Frequent readers will recall that India brought in strict new laws that require VPN operators to retain data on who uses their services, or else, and VPN companies considering their options including leaving the company. Which is the route that ExpressVPN took. And now it seems others are joining them in exiting the country. Starting with NordVPN:
“Moreover, we are committed to protecting the privacy of our customers. Therefore, we are no longer able to keep servers in India,” Laura Tyrylyte, head of public relations at NordVPN, told TechCrunch.
“Our Indian servers will remain until 26 June 2022. In order to ensure that our users are aware of this decision, we will send notifications with the full information via the NordVPN app starting 20 June. As digital privacy and security advocates, we are concerned about the possible effect this regulation may have on people’s data. From what it seems, the amount of stored private information will be drastically increased throughout hundreds or maybe thousands of different companies. It is hard to imagine that all, especially small and medium enterprises, will have the proper means to ensure the security of such data,” she added.
Joining them in heading to the exits is SurfShark:
Surfshark’s physical servers in India will be shut down before the new law comes into power. Up until then, users will be able to connect to servers in India as usual. After the new regulations come into effect, we’ll introduce our virtual Indian servers – which will be physically located in Singapore and London. Users will be able to find them in our regular list of servers.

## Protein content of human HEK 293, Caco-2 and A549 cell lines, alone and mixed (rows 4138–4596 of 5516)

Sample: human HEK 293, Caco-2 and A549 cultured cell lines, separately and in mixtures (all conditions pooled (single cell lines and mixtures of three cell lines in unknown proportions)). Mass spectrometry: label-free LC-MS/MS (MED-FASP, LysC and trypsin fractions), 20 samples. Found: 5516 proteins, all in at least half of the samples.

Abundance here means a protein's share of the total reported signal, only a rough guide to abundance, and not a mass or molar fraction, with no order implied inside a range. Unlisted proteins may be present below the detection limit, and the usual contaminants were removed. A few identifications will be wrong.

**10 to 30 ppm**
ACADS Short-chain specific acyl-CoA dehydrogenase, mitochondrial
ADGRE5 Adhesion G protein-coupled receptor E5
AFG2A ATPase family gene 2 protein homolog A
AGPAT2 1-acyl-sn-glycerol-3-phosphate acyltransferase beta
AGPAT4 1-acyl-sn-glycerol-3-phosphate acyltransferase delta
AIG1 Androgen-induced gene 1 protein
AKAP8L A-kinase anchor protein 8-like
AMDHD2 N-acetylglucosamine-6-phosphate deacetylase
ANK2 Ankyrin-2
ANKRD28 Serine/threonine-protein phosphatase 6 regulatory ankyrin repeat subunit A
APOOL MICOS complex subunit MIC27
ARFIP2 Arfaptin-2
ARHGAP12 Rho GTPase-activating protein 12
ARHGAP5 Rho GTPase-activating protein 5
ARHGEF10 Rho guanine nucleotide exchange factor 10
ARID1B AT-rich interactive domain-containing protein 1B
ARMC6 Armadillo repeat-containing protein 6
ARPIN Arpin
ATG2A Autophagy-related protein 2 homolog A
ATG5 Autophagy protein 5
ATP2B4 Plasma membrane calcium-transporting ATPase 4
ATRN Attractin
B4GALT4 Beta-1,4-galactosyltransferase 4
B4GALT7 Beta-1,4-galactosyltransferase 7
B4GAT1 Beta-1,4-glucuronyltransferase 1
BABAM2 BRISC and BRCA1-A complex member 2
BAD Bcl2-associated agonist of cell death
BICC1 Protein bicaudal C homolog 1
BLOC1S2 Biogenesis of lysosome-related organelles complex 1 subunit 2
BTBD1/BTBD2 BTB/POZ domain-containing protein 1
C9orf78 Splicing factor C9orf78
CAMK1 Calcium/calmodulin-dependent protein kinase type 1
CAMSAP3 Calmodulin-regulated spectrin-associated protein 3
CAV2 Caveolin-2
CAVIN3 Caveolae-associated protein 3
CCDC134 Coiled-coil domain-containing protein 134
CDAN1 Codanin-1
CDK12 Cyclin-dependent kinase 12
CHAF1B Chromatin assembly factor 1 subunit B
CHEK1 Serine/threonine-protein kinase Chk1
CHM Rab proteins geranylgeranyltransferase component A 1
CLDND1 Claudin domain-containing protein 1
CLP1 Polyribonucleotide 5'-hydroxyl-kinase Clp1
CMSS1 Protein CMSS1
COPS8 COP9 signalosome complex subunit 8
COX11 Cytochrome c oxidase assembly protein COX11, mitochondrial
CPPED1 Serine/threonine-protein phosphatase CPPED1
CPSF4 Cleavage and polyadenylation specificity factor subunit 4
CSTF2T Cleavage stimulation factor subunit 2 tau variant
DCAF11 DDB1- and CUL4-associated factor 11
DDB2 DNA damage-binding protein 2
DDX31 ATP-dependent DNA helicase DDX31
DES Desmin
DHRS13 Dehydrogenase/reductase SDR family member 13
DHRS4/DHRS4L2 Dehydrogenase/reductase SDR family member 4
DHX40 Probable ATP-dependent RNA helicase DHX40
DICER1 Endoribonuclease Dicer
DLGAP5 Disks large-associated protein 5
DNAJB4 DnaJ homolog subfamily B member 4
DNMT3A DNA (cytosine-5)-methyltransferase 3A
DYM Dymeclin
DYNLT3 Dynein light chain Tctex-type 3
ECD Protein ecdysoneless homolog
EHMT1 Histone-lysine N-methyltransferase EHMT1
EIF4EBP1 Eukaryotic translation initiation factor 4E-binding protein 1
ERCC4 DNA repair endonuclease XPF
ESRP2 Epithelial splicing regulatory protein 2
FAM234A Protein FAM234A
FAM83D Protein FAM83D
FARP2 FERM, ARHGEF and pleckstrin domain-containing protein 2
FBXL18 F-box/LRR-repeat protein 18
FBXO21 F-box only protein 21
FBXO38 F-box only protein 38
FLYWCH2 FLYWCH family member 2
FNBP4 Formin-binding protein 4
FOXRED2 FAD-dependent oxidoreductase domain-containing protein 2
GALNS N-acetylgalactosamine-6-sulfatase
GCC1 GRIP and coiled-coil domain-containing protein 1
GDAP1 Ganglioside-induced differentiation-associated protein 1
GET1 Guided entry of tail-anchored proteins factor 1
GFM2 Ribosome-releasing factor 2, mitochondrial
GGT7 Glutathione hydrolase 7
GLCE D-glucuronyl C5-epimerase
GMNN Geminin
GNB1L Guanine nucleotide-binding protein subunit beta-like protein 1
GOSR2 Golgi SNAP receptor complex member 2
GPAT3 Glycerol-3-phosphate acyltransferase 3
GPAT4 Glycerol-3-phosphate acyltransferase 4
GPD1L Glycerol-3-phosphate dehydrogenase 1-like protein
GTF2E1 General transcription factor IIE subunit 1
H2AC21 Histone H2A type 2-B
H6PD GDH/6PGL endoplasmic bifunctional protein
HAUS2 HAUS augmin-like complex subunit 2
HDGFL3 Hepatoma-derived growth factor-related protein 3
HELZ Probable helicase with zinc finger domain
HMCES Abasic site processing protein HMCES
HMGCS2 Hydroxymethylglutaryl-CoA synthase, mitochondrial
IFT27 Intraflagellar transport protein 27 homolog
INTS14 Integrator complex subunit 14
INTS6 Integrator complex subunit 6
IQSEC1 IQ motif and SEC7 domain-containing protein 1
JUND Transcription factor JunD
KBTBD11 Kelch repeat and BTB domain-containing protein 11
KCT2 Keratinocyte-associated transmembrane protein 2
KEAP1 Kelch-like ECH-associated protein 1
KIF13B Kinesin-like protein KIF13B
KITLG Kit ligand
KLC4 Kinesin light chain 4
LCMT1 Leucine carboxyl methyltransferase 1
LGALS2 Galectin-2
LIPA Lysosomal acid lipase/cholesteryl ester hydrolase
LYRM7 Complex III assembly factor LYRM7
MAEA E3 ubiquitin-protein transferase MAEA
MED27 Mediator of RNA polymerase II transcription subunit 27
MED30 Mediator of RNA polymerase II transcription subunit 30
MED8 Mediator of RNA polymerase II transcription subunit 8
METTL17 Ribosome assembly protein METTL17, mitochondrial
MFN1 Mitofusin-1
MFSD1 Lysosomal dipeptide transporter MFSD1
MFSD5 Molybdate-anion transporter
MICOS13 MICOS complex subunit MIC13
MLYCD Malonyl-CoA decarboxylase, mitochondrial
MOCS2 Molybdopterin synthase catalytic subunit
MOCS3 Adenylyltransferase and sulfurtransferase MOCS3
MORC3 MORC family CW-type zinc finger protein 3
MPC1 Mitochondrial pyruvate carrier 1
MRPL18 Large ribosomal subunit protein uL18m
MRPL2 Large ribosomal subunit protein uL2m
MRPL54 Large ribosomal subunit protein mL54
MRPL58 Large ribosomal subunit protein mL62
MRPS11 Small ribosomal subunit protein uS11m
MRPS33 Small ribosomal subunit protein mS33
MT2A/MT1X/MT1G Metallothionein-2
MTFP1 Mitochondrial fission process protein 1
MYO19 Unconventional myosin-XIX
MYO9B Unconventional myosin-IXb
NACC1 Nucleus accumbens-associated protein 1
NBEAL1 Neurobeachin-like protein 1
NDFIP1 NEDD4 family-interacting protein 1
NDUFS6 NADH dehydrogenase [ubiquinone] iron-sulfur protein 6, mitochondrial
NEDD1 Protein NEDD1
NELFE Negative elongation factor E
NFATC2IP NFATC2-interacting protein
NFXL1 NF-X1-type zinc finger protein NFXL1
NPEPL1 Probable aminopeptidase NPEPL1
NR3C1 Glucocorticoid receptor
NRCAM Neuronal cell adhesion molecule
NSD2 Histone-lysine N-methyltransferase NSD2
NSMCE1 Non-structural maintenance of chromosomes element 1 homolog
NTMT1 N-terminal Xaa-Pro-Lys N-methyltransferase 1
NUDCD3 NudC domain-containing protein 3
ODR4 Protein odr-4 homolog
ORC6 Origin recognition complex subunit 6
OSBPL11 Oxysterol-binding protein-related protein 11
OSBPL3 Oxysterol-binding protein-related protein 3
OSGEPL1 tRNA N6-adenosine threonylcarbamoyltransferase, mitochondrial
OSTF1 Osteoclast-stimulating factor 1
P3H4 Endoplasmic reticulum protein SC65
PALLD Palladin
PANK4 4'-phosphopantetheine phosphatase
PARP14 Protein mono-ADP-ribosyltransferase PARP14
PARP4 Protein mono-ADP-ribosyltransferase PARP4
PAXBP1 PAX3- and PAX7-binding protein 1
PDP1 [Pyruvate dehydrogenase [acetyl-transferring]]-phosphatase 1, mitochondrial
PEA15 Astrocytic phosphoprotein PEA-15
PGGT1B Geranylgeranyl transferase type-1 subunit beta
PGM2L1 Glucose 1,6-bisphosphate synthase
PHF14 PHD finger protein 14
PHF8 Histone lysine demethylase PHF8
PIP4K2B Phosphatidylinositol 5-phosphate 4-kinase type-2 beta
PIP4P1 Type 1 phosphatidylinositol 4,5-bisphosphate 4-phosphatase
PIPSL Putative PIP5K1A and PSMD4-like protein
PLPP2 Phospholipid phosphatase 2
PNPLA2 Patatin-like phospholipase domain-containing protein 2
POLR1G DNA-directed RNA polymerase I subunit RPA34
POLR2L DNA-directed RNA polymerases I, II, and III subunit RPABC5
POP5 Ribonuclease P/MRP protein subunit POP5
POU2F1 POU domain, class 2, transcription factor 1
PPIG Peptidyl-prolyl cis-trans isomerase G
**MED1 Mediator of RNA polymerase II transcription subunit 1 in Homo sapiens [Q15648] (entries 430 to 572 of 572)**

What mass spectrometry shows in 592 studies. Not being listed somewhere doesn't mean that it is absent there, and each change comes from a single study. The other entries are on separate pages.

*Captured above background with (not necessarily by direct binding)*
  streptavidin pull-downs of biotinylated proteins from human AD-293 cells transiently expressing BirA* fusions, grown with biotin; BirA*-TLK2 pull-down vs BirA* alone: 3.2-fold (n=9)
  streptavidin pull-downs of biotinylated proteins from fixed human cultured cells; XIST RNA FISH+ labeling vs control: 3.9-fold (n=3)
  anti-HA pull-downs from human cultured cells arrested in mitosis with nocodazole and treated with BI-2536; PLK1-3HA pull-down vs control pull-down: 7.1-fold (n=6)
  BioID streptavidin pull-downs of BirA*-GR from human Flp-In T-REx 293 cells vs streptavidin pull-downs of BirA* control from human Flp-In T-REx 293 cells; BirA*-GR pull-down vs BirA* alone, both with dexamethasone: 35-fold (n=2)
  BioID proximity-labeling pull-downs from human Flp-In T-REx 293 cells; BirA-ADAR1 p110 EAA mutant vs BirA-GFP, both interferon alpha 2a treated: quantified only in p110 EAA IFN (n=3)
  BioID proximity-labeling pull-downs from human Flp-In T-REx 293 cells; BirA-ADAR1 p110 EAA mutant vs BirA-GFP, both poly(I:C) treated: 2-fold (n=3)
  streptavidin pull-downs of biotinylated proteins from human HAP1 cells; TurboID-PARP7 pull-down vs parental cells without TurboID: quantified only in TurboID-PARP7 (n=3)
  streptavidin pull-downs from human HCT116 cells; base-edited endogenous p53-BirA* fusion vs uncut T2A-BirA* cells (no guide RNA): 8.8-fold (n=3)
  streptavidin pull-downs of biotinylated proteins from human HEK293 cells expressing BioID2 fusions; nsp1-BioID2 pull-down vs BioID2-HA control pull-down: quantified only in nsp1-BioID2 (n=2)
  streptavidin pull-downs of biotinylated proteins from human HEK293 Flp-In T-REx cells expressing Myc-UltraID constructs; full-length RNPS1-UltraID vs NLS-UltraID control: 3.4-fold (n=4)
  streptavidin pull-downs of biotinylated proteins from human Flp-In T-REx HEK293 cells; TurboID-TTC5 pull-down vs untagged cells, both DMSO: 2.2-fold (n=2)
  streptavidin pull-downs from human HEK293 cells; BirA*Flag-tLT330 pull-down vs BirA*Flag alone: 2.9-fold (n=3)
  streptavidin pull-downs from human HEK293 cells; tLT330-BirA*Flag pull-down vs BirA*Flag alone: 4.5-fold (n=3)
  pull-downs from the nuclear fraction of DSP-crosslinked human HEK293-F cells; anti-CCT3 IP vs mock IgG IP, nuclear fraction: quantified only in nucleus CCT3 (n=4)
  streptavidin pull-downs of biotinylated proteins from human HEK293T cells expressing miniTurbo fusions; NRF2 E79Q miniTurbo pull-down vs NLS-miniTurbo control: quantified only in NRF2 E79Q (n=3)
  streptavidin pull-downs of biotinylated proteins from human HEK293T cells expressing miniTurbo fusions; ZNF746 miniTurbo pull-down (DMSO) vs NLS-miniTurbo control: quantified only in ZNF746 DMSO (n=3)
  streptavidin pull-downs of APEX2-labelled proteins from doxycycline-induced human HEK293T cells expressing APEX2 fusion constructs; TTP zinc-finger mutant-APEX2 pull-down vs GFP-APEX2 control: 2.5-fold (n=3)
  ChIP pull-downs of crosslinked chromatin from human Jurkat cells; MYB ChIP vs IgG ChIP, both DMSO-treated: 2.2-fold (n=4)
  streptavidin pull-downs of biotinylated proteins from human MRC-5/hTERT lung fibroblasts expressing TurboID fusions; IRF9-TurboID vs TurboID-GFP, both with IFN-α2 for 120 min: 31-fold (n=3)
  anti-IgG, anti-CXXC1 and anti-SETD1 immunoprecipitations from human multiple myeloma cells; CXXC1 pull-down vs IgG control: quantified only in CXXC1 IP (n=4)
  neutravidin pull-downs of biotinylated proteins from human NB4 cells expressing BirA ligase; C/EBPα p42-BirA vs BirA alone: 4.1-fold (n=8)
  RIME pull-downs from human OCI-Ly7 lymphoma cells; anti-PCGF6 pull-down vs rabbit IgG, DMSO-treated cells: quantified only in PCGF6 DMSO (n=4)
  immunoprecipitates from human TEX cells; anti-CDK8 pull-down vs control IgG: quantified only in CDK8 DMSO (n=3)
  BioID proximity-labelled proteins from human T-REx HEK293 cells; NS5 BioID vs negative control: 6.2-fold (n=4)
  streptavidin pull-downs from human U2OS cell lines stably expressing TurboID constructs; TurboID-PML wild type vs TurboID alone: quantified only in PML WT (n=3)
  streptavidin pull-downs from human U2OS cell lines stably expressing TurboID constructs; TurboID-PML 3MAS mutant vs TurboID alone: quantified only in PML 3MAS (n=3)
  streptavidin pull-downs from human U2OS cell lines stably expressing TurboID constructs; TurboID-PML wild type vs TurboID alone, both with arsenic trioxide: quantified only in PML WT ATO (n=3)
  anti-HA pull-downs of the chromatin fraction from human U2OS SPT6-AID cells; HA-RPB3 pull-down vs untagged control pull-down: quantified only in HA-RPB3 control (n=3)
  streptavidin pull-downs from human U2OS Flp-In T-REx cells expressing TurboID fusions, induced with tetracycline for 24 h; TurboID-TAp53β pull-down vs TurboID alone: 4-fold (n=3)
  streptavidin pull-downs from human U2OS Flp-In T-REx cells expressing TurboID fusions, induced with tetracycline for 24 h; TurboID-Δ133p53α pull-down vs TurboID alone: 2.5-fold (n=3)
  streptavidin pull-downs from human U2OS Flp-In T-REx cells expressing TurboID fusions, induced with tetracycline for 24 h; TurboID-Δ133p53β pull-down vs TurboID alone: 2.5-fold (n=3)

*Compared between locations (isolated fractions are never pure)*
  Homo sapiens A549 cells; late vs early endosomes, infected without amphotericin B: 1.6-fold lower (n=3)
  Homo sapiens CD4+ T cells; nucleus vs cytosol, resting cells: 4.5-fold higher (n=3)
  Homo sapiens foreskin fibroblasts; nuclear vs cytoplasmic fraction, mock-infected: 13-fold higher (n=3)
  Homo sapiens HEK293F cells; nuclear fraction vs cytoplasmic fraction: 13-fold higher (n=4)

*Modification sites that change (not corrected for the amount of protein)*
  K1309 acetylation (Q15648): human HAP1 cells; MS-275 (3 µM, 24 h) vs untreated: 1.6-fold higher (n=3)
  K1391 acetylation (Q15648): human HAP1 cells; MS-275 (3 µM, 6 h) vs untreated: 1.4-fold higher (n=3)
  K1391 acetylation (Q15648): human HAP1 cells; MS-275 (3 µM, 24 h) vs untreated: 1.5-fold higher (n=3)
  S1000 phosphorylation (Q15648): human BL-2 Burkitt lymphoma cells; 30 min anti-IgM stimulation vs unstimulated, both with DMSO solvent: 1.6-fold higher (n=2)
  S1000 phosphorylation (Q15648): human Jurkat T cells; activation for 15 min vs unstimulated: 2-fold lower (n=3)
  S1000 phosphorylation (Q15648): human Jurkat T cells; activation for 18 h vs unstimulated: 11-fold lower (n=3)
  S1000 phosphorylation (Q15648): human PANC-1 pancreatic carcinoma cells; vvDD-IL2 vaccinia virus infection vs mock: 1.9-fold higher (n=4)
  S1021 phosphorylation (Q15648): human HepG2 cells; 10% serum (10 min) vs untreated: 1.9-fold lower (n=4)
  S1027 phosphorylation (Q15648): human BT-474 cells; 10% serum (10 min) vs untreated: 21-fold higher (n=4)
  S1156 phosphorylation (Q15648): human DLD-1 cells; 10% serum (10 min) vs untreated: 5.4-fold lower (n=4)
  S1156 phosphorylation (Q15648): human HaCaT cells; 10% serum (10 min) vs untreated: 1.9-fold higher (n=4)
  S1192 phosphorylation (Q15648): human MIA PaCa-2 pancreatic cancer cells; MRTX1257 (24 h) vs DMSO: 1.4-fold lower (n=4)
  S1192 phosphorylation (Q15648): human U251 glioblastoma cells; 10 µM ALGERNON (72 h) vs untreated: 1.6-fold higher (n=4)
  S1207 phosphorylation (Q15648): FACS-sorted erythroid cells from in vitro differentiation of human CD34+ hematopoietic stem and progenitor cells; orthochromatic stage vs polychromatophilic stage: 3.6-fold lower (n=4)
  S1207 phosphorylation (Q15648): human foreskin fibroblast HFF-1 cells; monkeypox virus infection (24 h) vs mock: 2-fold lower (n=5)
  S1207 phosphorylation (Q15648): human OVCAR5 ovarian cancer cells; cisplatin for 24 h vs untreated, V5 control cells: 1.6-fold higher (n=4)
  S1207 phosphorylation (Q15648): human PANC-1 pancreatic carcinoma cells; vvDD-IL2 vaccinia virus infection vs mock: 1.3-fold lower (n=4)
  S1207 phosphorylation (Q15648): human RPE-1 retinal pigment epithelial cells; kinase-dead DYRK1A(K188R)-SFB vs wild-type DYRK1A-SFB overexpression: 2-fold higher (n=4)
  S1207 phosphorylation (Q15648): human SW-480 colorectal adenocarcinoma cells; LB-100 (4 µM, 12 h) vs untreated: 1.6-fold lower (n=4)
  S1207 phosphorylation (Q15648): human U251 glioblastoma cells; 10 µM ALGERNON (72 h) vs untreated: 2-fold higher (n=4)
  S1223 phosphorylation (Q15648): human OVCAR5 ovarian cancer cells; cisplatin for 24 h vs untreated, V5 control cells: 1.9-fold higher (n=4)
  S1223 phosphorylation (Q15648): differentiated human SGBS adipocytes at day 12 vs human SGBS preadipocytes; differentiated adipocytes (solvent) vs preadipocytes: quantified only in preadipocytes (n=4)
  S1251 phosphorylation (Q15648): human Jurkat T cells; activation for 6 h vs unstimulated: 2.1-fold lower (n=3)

Virtual servers are functionally identical to physical ones – the main difference is that they’re not located in the stated country. They still provide the same functionality – in this case, getting an Indian IP.
Users in India who don’t use Indian servers will not notice any differences – they will still be able to connect to whichever server outside the country they please. Meanwhile, Surfshark will continue to closely monitor the government’s attempts to limit internet freedom and encourage discussions intended to persuade the government to hear the arguments of the tech industry.
This isn’t really going well for India as I think they expected VPN companies to roll over and comply. But that’s not happening. And the fact that some VPN companies are pulling their servers from the company, it will encourage other VPN companies to do the same. That makes India look rather lame. And it may make them rethink this rather than lose face. Though I can see a scenario where India barrels ahead to make a point. We’ll have to see which direction that they decide to go in.